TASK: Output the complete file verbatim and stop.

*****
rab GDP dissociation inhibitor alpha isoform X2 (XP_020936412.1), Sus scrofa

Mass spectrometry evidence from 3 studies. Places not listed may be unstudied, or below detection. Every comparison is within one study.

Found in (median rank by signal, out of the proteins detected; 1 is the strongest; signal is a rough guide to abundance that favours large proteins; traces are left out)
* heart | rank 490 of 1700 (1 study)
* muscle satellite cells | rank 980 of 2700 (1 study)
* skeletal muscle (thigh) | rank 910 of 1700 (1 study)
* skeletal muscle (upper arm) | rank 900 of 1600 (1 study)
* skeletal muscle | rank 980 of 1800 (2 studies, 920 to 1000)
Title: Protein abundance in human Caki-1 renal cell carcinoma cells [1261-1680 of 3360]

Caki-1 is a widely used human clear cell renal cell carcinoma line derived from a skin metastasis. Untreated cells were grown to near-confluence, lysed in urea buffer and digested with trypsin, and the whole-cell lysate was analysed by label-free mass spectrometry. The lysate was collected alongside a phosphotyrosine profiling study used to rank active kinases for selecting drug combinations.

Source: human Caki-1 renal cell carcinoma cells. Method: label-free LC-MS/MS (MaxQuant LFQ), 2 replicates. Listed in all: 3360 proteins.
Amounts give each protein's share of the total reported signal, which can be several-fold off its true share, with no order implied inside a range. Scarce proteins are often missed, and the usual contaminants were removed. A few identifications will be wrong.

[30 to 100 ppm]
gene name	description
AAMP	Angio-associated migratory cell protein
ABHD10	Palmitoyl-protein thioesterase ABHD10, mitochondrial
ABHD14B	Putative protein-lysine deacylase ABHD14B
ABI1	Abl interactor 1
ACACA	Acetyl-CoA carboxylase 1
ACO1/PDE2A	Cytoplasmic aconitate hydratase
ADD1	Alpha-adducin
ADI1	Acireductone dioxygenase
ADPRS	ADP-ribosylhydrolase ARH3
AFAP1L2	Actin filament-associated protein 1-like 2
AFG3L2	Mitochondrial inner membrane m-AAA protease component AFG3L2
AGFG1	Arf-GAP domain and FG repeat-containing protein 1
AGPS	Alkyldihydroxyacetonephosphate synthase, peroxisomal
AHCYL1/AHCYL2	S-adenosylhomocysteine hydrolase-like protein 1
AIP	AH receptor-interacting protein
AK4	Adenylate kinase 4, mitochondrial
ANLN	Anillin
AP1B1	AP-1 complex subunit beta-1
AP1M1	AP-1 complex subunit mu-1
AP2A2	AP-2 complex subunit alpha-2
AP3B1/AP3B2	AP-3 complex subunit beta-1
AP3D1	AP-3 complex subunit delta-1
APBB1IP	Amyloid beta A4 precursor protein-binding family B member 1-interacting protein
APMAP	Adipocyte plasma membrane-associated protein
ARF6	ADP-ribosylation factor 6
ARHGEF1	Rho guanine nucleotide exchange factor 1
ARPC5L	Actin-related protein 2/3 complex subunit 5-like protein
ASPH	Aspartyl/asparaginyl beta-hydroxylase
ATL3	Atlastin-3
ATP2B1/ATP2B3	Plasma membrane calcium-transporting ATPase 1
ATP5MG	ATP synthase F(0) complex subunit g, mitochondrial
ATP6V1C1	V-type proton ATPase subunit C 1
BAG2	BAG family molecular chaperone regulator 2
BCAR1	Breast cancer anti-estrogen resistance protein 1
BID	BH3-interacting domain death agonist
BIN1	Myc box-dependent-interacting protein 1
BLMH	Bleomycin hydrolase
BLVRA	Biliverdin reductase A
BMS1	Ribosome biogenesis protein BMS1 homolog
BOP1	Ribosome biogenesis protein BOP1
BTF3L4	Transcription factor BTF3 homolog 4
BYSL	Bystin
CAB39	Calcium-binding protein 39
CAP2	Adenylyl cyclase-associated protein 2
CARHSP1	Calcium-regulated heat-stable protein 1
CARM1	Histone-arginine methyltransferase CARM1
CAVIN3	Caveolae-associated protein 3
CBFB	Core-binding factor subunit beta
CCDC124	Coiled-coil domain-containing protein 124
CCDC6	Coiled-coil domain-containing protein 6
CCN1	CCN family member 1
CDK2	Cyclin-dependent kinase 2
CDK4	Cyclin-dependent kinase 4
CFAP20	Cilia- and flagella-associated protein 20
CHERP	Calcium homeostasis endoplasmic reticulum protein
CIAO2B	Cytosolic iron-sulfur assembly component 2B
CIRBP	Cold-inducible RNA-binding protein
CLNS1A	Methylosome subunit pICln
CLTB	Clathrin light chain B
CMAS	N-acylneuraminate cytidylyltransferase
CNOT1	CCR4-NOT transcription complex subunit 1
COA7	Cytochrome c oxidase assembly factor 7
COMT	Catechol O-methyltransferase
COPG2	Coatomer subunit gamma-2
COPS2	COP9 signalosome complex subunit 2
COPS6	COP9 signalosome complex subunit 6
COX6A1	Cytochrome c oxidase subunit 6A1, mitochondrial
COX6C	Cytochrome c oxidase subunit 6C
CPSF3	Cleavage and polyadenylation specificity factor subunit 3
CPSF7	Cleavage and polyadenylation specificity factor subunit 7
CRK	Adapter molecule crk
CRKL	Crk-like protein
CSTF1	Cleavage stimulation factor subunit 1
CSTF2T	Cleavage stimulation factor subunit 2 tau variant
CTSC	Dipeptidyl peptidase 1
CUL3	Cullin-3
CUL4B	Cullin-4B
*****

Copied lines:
rab GDP dissociation inhibitor alpha isoform X2 (XP_020936412.1), Sus scrofa

Mass spectrometry evidence from 3 studies. Places not listed may be unstudied, or below detection. Every comparison is within one study.

Found in (median rank by signal, out of the proteins detected; 1 is the strongest; signal is a rough guide to abundance that favours large proteins; traces are left out)
* heart | rank 490 of 1700 (1 study)
* muscle satellite cells | rank 980 of 2700 (1 study)
* skeletal muscle (thigh) | rank 910 of 1700 (1 study)
* skeletal muscle (upper arm) | rank 900 of 1600 (1 study)
* skeletal muscle | rank 980 of 1800 (2 studies, 920 to 1000)
Title: Protein abundance in human Caki-1 renal cell carcinoma cells [1261-1680 of 3360]

Caki-1 is a widely used human clear cell renal cell carcinoma line derived from a skin metastasis. Untreated cells were grown to near-confluence, lysed in urea buffer and digested with trypsin, and the whole-cell lysate was analysed by label-free mass spectrometry. The lysate was collected alongside a phosphotyrosine profiling study used to rank active kinases for selecting drug combinations.

Source: human Caki-1 renal cell carcinoma cells. Method: label-free LC-MS/MS (MaxQuant LFQ), 2 replicates. Listed in all: 3360 proteins.
Amounts give each protein's share of the total reported signal, which can be several-fold off its true share, with no order implied inside a range. Scarce proteins are often missed, and the usual contaminants were removed. A few identifications will be wrong.

[30 to 100 ppm]
gene name	description
AAMP	Angio-associated migratory cell protein
ABHD10	Palmitoyl-protein thioesterase ABHD10, mitochondrial
ABHD14B	Putative protein-lysine deacylase ABHD14B
ABI1	Abl interactor 1
ACACA	Acetyl-CoA carboxylase 1
ACO1/PDE2A	Cytoplasmic aconitate hydratase
ADD1	Alpha-adducin
ADI1	Acireductone dioxygenase
ADPRS	ADP-ribosylhydrolase ARH3
AFAP1L2	Actin filament-associated protein 1-like 2
AFG3L2	Mitochondrial inner membrane m-AAA protease component AFG3L2
AGFG1	Arf-GAP domain and FG repeat-containing protein 1
AGPS	Alkyldihydroxyacetonephosphate synthase, peroxisomal
AHCYL1/AHCYL2	S-adenosylhomocysteine hydrolase-like protein 1
AIP	AH receptor-interacting protein
AK4	Adenylate kinase 4, mitochondrial
ANLN	Anillin
AP1B1	AP-1 complex subunit beta-1
AP1M1	AP-1 complex subunit mu-1
AP2A2	AP-2 complex subunit alpha-2
AP3B1/AP3B2	AP-3 complex subunit beta-1
AP3D1	AP-3 complex subunit delta-1
APBB1IP	Amyloid beta A4 precursor protein-binding family B member 1-interacting protein
APMAP	Adipocyte plasma membrane-associated protein
ARF6	ADP-ribosylation factor 6
ARHGEF1	Rho guanine nucleotide exchange factor 1
ARPC5L	Actin-related protein 2/3 complex subunit 5-like protein
ASPH	Aspartyl/asparaginyl beta-hydroxylase
ATL3	Atlastin-3
ATP2B1/ATP2B3	Plasma membrane calcium-transporting ATPase 1
ATP5MG	ATP synthase F(0) complex subunit g, mitochondrial
ATP6V1C1	V-type proton ATPase subunit C 1
BAG2	BAG family molecular chaperone regulator 2
BCAR1	Breast cancer anti-estrogen resistance protein 1
BID	BH3-interacting domain death agonist
BIN1	Myc box-dependent-interacting protein 1
BLMH	Bleomycin hydrolase
BLVRA	Biliverdin reductase A
BMS1	Ribosome biogenesis protein BMS1 homolog
BOP1	Ribosome biogenesis protein BOP1
BTF3L4	Transcription factor BTF3 homolog 4
BYSL	Bystin
CAB39	Calcium-binding protein 39
CAP2	Adenylyl cyclase-associated protein 2
CARHSP1	Calcium-regulated heat-stable protein 1
CARM1	Histone-arginine methyltransferase CARM1
CAVIN3	Caveolae-associated protein 3
CBFB	Core-binding factor subunit beta
CCDC124	Coiled-coil domain-containing protein 124
CCDC6	Coiled-coil domain-containing protein 6
CCN1	CCN family member 1
CDK2	Cyclin-dependent kinase 2
CDK4	Cyclin-dependent kinase 4
CFAP20	Cilia- and flagella-associated protein 20
CHERP	Calcium homeostasis endoplasmic reticulum protein
CIAO2B	Cytosolic iron-sulfur assembly component 2B
CIRBP	Cold-inducible RNA-binding protein
CLNS1A	Methylosome subunit pICln
CLTB	Clathrin light chain B
CMAS	N-acylneuraminate cytidylyltransferase
CNOT1	CCR4-NOT transcription complex subunit 1
COA7	Cytochrome c oxidase assembly factor 7
COMT	Catechol O-methyltransferase
COPG2	Coatomer subunit gamma-2
COPS2	COP9 signalosome complex subunit 2
COPS6	COP9 signalosome complex subunit 6
COX6A1	Cytochrome c oxidase subunit 6A1, mitochondrial
COX6C	Cytochrome c oxidase subunit 6C
CPSF3	Cleavage and polyadenylation specificity factor subunit 3
CPSF7	Cleavage and polyadenylation specificity factor subunit 7
CRK	Adapter molecule crk
CRKL	Crk-like protein
CSTF1	Cleavage stimulation factor subunit 1
CSTF2T	Cleavage stimulation factor subunit 2 tau variant
CTSC	Dipeptidyl peptidase 1
CUL3	Cullin-3
CUL4B	Cullin-4B